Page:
Leesburg Waives Impact Fees

Leesburg Waives Impact Fees
 
Posted Date:10/29/2014
The City of Leesburg has extended impact fee waivers to encourage redevelopment of existing buildings, allowing for new businesses and jobs. 

The City Commission voted unanimously Monday night to suspend impact fees for water, wastewater and municipal services through March of 2015. The waiver is targeted at new businesses that redevelop existing structures throughout the city. 

The decision provides significant savings for redevelopment projects - potentially waiving tens of thousands of dollars in public fees. The goal is to provide ample incentive for businesses to utilize Leesburg’s vacant buildings amid the area’s growing economic development. 

Leesburg temporarily waived impact fees in August and September only for the city’s three community redevelopment areas, which include the historic downtown area, certain commercial zones along U.S. Highways 27 and 441 as well as the Carver Heights community in west Leesburg. The city received numerous responses to that previous waiver, so officials voted Monday night to expand the benefits to all municipal areas. 

“I was very happy that our waiver for downtown was so well received,” said Leesburg City Commissioner David Knowles. “This could stimulate business throughout the city.” 

Impact fee waivers are proving to be successful. 

“We would not have done it without the impact fee waiver,” said local businessperson Ben Mosely, who owns four buildings in downtown Leesburg including a vacant, 10,000-square-foot building that he and partners bought at 712 W. Main Street. That site has been mostly empty for five years, and now, Mosely said, he is developing a commercial mall for up to ten tenants. 

Mosely also purchased a site at 707 W. Main St. – a former candle shop - that will open around the Thanksgiving holiday as a jazz and blues restaurant with food and live entertainment. The business will employ ten people.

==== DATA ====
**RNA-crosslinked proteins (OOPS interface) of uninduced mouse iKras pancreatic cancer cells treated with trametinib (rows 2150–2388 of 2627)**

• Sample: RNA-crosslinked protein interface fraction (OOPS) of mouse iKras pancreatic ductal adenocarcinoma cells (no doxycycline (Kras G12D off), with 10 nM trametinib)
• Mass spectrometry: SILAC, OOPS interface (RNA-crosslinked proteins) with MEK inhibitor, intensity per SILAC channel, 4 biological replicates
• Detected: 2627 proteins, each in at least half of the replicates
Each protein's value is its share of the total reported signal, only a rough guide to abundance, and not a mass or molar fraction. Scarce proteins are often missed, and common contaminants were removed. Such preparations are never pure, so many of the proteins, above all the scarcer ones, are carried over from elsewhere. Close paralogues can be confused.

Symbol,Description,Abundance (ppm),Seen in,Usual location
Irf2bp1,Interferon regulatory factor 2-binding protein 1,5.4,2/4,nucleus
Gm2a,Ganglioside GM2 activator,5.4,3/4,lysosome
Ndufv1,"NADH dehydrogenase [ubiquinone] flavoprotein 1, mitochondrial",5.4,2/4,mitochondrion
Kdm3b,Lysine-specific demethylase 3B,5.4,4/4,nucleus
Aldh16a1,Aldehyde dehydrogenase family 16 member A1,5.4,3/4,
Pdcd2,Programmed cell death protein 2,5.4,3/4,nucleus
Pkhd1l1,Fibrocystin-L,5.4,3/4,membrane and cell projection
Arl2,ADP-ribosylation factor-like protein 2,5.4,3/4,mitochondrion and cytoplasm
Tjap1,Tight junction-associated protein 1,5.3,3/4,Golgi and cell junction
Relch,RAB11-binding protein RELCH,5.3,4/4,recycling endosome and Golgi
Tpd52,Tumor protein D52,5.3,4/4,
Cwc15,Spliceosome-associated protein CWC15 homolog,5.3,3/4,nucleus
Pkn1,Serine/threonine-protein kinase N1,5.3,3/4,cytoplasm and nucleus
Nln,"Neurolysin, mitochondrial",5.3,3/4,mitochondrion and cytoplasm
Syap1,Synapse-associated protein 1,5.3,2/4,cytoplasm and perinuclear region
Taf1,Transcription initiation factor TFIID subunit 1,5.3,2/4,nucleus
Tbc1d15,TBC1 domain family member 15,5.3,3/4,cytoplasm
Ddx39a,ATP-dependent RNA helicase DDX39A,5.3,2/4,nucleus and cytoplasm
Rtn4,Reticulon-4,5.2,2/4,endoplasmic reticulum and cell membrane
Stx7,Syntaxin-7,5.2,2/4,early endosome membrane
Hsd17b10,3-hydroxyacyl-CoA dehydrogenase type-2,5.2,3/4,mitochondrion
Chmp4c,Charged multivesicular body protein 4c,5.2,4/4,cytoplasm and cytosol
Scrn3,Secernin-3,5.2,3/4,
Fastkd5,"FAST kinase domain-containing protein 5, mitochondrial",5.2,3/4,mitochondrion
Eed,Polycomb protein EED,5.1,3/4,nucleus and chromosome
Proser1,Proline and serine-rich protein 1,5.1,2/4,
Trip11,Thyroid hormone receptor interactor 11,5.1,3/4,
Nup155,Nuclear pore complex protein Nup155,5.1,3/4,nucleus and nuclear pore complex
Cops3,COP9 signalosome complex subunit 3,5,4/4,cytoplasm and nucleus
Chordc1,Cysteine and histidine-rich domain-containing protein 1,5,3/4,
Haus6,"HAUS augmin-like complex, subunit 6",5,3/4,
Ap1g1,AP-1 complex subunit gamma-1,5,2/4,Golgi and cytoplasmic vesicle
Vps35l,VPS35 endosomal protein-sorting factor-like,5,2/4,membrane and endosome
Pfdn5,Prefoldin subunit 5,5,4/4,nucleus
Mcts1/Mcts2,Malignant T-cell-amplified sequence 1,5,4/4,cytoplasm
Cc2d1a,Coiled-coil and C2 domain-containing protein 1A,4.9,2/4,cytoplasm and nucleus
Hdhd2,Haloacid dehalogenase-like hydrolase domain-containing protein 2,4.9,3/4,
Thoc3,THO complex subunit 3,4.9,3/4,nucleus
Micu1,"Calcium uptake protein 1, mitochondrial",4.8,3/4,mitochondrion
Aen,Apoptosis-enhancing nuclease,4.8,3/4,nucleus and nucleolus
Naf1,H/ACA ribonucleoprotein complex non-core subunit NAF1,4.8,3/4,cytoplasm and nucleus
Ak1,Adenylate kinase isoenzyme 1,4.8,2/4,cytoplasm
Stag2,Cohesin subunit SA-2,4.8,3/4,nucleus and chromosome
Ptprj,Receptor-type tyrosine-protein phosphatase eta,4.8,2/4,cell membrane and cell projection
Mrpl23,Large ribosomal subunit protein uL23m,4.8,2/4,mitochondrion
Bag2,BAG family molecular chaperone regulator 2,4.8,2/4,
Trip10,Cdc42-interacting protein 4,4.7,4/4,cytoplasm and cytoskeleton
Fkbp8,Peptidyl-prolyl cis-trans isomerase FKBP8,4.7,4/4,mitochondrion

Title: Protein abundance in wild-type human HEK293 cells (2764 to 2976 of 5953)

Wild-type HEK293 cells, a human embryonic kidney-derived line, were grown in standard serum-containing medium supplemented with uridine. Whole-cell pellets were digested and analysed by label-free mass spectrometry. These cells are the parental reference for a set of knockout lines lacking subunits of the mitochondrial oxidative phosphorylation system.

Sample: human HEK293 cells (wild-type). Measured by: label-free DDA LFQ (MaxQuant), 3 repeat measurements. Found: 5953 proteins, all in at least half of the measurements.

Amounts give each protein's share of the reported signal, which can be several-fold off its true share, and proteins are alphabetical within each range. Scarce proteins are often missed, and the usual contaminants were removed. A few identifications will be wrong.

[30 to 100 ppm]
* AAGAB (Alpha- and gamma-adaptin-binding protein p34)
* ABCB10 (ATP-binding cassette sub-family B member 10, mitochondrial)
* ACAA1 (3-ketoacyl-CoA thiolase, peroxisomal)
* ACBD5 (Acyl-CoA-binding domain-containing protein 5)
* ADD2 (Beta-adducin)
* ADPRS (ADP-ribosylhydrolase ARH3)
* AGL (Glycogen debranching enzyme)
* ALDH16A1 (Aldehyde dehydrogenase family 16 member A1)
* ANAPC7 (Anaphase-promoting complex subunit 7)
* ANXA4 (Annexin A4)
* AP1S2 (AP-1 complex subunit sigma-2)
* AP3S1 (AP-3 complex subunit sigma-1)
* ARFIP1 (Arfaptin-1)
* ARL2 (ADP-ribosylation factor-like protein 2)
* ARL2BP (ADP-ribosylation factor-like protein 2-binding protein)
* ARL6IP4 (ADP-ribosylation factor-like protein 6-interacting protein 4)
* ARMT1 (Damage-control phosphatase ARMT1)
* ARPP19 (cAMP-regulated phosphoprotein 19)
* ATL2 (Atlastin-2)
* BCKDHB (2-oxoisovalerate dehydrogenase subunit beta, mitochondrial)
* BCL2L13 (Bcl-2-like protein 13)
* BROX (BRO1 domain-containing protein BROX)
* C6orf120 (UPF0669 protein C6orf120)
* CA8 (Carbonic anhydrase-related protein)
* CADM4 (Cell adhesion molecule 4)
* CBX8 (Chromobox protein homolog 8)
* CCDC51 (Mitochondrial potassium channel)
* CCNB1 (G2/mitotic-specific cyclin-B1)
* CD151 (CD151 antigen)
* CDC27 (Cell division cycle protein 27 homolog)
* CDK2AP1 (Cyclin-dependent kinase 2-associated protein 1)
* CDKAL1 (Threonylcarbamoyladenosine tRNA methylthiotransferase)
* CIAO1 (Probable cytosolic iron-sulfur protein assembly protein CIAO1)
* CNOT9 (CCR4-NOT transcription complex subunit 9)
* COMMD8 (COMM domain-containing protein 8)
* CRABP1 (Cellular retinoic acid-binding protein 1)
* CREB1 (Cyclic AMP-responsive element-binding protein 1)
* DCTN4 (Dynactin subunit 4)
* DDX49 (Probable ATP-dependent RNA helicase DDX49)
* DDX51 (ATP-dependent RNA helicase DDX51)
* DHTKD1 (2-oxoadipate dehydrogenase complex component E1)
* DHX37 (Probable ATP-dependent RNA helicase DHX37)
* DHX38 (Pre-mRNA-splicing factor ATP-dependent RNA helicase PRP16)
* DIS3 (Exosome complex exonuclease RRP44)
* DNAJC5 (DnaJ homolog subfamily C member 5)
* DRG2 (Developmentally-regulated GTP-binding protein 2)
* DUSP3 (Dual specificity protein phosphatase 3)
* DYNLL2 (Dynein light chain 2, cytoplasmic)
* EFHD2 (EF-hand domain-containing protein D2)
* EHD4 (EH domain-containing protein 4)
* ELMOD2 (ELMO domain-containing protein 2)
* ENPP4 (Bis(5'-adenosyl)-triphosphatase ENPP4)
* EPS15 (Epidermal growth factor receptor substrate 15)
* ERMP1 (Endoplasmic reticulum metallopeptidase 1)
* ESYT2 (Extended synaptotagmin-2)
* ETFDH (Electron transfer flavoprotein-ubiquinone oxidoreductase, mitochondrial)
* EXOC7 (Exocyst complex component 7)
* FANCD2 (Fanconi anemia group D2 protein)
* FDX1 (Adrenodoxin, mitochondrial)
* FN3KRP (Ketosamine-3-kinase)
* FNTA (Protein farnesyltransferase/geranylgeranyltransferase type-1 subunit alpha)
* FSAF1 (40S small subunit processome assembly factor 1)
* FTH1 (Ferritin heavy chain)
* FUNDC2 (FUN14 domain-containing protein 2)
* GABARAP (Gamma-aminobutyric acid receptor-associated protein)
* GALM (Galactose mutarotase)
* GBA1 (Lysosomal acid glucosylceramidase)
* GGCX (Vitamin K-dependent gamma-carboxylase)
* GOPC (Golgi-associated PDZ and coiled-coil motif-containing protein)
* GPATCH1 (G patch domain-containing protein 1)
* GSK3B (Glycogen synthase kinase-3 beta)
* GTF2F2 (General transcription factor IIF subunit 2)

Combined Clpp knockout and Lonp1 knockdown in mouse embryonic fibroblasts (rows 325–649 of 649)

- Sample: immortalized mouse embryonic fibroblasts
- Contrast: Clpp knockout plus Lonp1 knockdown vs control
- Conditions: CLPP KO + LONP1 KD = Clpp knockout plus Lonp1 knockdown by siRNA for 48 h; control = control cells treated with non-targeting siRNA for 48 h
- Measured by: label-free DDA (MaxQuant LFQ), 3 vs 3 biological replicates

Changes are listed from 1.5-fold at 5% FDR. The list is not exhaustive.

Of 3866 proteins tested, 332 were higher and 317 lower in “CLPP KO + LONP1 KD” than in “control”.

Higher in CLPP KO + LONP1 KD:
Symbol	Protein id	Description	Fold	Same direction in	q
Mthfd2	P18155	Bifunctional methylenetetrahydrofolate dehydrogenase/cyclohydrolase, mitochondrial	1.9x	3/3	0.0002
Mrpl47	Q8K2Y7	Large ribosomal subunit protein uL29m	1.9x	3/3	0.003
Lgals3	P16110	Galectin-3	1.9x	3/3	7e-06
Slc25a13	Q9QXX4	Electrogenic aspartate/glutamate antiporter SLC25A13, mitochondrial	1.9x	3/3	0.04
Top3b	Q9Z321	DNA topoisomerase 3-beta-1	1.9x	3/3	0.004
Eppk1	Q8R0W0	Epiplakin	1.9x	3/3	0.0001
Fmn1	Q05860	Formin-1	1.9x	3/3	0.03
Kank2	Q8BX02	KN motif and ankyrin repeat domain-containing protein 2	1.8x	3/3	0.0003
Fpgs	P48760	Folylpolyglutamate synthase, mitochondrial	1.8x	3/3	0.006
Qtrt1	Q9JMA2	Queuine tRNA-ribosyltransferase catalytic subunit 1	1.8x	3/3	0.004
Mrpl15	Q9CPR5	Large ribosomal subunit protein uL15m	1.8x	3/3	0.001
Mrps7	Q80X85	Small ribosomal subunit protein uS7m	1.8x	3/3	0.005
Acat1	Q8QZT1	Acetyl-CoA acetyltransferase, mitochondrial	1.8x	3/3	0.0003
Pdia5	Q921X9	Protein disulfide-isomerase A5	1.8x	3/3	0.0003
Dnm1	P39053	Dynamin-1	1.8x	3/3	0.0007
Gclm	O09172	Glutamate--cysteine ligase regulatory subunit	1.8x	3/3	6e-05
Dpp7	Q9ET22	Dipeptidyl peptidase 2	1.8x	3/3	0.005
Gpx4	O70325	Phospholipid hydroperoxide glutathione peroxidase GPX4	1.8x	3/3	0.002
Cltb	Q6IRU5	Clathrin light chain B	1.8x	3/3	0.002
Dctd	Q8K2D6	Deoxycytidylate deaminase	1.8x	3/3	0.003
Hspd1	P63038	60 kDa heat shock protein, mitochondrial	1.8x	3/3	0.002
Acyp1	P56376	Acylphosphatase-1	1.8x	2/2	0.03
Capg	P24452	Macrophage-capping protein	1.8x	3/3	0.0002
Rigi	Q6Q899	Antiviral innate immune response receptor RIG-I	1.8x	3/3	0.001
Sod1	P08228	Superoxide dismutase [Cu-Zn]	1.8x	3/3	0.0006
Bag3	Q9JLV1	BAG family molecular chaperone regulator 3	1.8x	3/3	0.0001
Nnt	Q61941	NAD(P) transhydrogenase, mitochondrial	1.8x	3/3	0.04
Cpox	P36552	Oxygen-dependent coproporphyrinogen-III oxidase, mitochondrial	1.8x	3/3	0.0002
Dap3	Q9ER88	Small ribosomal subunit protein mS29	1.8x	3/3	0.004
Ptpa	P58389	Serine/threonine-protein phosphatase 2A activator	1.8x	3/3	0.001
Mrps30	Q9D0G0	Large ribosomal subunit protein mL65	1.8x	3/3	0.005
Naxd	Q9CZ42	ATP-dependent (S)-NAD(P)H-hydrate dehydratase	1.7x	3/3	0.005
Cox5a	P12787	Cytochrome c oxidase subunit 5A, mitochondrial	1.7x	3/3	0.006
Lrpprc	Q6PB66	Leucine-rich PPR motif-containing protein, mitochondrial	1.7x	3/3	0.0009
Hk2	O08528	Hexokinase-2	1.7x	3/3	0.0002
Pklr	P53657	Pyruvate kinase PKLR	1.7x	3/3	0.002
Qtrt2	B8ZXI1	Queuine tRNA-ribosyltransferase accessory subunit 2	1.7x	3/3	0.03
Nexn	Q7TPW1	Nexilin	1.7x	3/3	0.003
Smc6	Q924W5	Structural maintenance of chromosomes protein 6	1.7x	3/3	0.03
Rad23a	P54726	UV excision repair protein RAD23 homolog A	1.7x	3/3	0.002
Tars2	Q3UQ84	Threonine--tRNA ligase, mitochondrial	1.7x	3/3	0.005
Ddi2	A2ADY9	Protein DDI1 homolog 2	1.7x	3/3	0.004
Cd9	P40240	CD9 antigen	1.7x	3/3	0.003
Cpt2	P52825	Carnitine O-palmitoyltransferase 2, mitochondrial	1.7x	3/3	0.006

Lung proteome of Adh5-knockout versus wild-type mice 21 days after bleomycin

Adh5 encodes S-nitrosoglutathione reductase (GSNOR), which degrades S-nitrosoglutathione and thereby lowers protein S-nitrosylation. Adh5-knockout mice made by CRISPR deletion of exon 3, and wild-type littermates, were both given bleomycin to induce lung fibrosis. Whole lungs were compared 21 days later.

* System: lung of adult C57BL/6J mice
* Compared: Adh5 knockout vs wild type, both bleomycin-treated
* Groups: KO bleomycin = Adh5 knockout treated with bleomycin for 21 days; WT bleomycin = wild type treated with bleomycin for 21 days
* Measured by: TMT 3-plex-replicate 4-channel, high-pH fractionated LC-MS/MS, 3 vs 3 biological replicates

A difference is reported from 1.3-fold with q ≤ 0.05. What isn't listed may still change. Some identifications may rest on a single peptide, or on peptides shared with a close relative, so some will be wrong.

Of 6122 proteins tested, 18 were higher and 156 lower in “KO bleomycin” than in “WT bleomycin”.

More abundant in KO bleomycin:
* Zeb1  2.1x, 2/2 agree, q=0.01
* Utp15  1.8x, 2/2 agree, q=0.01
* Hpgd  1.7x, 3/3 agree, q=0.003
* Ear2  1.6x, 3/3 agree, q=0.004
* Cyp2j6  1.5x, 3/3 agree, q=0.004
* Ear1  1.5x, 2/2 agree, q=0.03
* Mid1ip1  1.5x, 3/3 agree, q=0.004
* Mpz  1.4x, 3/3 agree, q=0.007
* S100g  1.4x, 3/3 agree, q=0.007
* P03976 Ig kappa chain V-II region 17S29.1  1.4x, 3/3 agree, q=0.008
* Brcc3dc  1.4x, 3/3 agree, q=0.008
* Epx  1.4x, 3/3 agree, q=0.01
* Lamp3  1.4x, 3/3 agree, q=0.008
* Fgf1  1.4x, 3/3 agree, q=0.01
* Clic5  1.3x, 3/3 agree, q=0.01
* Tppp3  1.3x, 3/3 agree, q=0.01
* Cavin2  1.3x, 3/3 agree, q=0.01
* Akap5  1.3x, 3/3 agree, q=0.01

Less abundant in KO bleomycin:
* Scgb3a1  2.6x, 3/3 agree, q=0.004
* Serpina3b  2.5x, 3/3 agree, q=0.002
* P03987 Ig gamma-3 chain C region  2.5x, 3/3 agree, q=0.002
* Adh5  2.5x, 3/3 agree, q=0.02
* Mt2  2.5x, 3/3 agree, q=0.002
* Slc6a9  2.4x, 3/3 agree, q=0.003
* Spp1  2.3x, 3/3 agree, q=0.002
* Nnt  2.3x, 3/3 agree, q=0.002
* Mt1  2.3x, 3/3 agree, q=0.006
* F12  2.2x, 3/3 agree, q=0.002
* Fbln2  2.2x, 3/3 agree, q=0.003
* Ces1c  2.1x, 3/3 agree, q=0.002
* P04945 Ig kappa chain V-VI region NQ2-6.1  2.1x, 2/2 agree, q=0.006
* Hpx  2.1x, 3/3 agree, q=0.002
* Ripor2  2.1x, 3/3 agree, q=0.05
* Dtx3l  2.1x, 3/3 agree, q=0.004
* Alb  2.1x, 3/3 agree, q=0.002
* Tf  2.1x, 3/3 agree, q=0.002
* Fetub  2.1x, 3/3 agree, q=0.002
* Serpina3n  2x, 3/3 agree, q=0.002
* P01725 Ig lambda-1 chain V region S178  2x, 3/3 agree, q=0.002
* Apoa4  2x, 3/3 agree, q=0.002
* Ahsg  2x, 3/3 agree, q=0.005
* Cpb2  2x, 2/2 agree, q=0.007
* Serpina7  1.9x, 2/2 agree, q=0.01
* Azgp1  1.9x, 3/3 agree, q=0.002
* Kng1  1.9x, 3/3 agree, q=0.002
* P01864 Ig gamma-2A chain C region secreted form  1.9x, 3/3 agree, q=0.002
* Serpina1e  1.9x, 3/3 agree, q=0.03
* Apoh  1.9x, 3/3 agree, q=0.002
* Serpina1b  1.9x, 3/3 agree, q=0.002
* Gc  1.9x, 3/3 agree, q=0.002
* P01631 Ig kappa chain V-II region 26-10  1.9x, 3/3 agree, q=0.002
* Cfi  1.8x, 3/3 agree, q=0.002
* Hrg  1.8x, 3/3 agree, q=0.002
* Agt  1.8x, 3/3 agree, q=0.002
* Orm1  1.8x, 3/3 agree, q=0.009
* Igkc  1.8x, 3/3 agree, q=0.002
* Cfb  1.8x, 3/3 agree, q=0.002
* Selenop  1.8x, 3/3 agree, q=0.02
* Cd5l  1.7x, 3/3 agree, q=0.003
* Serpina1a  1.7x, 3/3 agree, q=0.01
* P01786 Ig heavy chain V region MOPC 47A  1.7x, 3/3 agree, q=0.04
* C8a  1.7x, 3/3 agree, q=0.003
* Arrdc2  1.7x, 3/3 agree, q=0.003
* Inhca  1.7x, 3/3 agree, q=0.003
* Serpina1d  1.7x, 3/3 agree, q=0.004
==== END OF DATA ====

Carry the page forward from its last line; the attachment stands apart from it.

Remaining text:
The impact fee waiver saved Mosely an estimated $40,000 for the redevelopment of those new sites. In return, Leesburg gets more economic activity and jobs downtown. 

Businessperson John Dance is opening a new restaurant and catering service – Hook’em Horns – at 1707 South St. in Leesburg. “It’s a tremendous blessing, and it enables a small business person to utilize those dollars for redevelopment of the property,” said Dance, who will save $16,389 in impact fees. The business will serve Texas-style barbecue with a 49-seat reception area and off-site catering. 

“I wanted the business to be here in Leesburg, and the impact fee waiver made it possible,” Dance said. 

For more information about impact fee waivers and new construction, contact the Leesburg Community Development Department at (352) 728-9760. To inquire about economic development, contact Assistant City Manager Michael Rankin or Public Information Officer Robert Sargent at (352) 728-9704. 

Leesburg is a progressive city of more than 21,000 residents in northwest Lake County. The city government serves twice as many people with its electric, gas, water, wastewater and fiber-optic public utilities. Leesburg also is a central hub for commerce, attracting 50,000 people to work each weekday. For more information, visit www.leesburgflorida.gov.